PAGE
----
When I was in high school, one of my good friends drove my car for lunch down to the local hamburger joint and back, but failed to return my keys to me after school. He then left with my keys and my car, with his heap left in the school parking lot, the keys on the seat and a paper airplane stuck in the ignition. I lost my shipoopy. I knew he had to return to school later that evening for an event, so I made sure I came back, dropped off his jalopy and found my car sitting up on a 10″ curb, filled with other people’s belongings. I stormed in, got him to peek his head around the door, thinking he was quite funny and clever, and when he saw my face, he quickly shut the door and refused to come out. He sent someone else out with the keys instead. I quickly emptied my car of the items into the nearby mud puddle and left with my vehicle, so angry I couldn’t see straight.
This episode illustrates my usual explosion where anger was concerned. It only happened every few years or so, but when it did, yikes. We did end up mending fences, but he was wary of ever attempting a stunt like that again.
Growing up, I learned from my mom it was okay to be angry, but to not ever really show it, until the precise moment that it could do the most damage. The emotion wasn’t truly genuine at that point, it was manufactured and manipulated for the maximum effect. That may explain why genuine anger was so frowned upon. Anyway, I grew up bottling my anger, and then exploding like Mount Vesuvius, covering everything in my path with ash and hot lava. Much regret usually followed, and the cycle would begin again.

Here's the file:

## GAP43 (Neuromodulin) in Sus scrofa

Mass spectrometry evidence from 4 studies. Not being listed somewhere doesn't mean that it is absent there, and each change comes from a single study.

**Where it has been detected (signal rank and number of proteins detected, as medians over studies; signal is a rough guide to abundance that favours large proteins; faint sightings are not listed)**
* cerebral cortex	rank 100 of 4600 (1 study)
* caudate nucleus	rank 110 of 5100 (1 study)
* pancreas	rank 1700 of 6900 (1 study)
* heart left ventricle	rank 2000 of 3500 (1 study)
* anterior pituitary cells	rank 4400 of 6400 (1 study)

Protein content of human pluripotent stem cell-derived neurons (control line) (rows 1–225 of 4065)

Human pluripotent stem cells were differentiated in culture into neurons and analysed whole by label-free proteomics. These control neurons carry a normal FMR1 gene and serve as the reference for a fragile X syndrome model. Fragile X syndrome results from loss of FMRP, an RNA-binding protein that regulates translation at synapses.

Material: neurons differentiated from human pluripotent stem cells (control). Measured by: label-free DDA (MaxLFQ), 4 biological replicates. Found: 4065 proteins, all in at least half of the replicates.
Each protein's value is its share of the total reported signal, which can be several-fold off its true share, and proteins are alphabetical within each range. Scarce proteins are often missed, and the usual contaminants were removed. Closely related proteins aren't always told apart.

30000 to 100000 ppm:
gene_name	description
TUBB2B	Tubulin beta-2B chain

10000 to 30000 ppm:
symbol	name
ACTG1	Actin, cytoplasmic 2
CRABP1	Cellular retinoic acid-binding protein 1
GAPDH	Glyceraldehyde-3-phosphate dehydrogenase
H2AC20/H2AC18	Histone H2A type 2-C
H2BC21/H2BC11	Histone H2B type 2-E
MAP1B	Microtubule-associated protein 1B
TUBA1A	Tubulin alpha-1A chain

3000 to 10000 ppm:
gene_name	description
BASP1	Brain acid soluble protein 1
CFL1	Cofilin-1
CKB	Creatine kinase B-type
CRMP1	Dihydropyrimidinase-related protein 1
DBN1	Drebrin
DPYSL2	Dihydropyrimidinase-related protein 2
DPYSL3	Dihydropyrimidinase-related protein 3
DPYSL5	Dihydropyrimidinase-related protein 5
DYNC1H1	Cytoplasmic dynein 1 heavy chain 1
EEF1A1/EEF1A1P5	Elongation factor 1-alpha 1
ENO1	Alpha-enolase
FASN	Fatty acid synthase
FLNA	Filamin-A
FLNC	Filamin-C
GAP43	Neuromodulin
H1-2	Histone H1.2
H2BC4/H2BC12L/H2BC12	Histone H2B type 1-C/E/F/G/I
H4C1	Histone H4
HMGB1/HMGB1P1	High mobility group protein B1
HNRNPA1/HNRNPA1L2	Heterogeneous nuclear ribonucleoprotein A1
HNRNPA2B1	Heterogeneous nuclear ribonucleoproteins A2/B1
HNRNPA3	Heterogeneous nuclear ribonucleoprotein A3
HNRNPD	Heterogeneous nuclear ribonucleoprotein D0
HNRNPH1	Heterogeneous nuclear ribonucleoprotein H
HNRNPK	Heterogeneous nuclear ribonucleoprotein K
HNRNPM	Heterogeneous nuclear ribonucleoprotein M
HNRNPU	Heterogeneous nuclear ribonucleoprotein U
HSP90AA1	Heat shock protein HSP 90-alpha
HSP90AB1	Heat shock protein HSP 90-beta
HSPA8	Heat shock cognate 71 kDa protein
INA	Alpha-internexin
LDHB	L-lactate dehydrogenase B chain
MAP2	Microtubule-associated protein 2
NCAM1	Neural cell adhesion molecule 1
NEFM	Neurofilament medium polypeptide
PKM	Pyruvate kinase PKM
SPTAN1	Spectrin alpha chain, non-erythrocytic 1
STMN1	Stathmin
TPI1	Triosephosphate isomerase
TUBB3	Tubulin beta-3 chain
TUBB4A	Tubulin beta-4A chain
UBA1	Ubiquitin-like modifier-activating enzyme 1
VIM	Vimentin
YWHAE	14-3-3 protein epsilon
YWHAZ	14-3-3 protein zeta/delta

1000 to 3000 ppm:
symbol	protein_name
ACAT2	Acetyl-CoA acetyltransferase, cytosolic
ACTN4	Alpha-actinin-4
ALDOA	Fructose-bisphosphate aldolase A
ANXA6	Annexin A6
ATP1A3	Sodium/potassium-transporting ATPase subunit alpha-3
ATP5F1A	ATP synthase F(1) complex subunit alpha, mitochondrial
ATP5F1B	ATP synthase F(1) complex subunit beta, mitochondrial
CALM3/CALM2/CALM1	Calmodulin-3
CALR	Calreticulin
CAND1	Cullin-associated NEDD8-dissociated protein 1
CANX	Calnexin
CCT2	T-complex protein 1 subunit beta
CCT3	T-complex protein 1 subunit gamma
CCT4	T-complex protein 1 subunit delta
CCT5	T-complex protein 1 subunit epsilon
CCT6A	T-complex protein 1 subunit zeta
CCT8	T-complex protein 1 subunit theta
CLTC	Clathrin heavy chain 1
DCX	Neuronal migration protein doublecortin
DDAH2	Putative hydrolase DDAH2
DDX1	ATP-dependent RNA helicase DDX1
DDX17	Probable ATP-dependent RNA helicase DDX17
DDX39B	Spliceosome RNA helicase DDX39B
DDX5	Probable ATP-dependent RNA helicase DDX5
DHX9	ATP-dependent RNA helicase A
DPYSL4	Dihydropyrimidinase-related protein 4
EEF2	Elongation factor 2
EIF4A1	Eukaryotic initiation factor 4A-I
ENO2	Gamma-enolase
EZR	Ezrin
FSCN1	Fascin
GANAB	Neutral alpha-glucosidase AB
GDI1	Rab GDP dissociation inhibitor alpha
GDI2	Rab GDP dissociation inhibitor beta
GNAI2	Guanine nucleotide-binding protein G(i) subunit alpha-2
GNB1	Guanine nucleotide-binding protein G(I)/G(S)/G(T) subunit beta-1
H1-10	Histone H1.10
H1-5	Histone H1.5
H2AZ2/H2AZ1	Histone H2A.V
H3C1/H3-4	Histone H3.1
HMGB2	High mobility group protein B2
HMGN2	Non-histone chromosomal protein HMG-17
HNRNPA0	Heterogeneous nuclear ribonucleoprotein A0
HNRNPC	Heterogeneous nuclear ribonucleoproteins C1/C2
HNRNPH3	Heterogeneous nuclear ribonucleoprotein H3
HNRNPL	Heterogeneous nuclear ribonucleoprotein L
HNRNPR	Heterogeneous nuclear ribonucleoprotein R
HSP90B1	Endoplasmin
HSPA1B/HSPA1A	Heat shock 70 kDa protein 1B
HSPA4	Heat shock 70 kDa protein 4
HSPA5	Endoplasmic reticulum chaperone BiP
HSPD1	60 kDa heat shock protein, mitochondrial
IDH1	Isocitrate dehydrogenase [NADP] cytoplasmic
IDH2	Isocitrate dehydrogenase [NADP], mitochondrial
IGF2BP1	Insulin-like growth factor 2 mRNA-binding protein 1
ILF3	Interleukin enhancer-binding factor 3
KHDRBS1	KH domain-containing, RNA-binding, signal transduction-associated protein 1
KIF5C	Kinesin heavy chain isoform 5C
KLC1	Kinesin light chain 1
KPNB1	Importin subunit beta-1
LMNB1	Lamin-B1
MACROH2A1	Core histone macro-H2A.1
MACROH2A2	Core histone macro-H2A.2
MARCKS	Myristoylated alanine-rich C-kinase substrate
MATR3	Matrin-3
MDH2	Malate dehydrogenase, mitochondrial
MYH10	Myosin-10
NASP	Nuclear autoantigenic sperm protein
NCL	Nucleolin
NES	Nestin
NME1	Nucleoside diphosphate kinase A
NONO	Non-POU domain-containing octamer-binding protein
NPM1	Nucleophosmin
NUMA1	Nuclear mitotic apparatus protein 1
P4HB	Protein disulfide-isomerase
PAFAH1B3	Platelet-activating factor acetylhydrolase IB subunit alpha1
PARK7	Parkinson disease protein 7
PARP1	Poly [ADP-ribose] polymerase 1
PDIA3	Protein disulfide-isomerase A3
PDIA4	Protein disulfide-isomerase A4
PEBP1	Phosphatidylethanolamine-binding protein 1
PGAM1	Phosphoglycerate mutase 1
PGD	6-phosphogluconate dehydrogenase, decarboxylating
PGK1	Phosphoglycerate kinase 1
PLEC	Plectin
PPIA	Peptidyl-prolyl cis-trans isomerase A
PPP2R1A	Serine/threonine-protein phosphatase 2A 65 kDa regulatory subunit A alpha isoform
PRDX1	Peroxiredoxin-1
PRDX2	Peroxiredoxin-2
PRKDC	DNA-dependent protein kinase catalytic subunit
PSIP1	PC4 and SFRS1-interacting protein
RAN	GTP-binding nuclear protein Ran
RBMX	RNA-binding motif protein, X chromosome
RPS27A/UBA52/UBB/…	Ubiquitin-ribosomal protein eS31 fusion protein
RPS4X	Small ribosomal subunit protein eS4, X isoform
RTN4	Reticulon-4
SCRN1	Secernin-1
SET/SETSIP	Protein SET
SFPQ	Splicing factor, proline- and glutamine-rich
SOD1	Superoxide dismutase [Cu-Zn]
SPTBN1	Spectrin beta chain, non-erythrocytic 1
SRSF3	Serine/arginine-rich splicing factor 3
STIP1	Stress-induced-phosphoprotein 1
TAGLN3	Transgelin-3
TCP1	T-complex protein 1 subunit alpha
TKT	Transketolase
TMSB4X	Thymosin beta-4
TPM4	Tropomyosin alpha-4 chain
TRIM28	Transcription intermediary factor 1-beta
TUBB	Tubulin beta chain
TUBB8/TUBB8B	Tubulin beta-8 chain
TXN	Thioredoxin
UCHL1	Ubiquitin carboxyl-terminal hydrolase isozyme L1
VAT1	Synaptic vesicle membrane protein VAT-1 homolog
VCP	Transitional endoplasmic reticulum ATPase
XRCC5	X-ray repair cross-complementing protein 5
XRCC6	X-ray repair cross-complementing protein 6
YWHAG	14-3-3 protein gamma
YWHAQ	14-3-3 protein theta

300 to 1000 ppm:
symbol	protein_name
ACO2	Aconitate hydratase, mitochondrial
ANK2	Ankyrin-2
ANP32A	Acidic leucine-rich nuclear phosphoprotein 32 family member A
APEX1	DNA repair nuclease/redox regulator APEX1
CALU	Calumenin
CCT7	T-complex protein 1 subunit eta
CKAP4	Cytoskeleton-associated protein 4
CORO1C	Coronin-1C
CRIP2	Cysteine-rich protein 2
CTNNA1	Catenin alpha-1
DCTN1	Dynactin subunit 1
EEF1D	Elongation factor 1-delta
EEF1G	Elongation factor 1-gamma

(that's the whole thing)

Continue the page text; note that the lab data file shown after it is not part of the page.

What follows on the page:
I heard tonight in a meeting that anger is a “God-sized emotion.” We humans don’t handle it very well. The bible tells us in our anger do not sin and not to let the sun go down on it. But anger has caused a lot of wreckage in my life. I got married out of fear and anger toward my mom when she tried to manipulate me into leaving college and returning home to my position as head codependent to her addiction. I stayed in an abusive relationship out of anger, because my mom had told my grandmother that my marriage would not last six months and if it did, it would be to spite her. Ouch.
In anger, I yelled mean, hurtful things to my kids that I cannot take back. Really, the list goes on for days. I rarely have an angry moment where sin is not involved. When I entered recovery, I was fearful of facing my anger and the sin that went with it. I felt like once I popped the lid off that baby, there’d be no end to the bubbling, toxic, steaming goo that would pour forth out of me. But I didn’t dissolve into goo and gunk. I wasn’t destroyed. God was there through the process, because I followed the steps, and released my anger the way He said to, in a way that honored Him, myself and others.
Now, when I feel angry, I can identify where it’s coming from and why, and deal with it quickly and appropriately. I rarely get really angry these days. Frustrated, a bit irritated about stupid stuff, yes. Feeling like I want to rip someone’s arm off and beat them with it, no. So I am grateful for the fruits of gentleness and long-suffering. I have sure needed it for this season of my life.
Much love, and big hugs my good friends!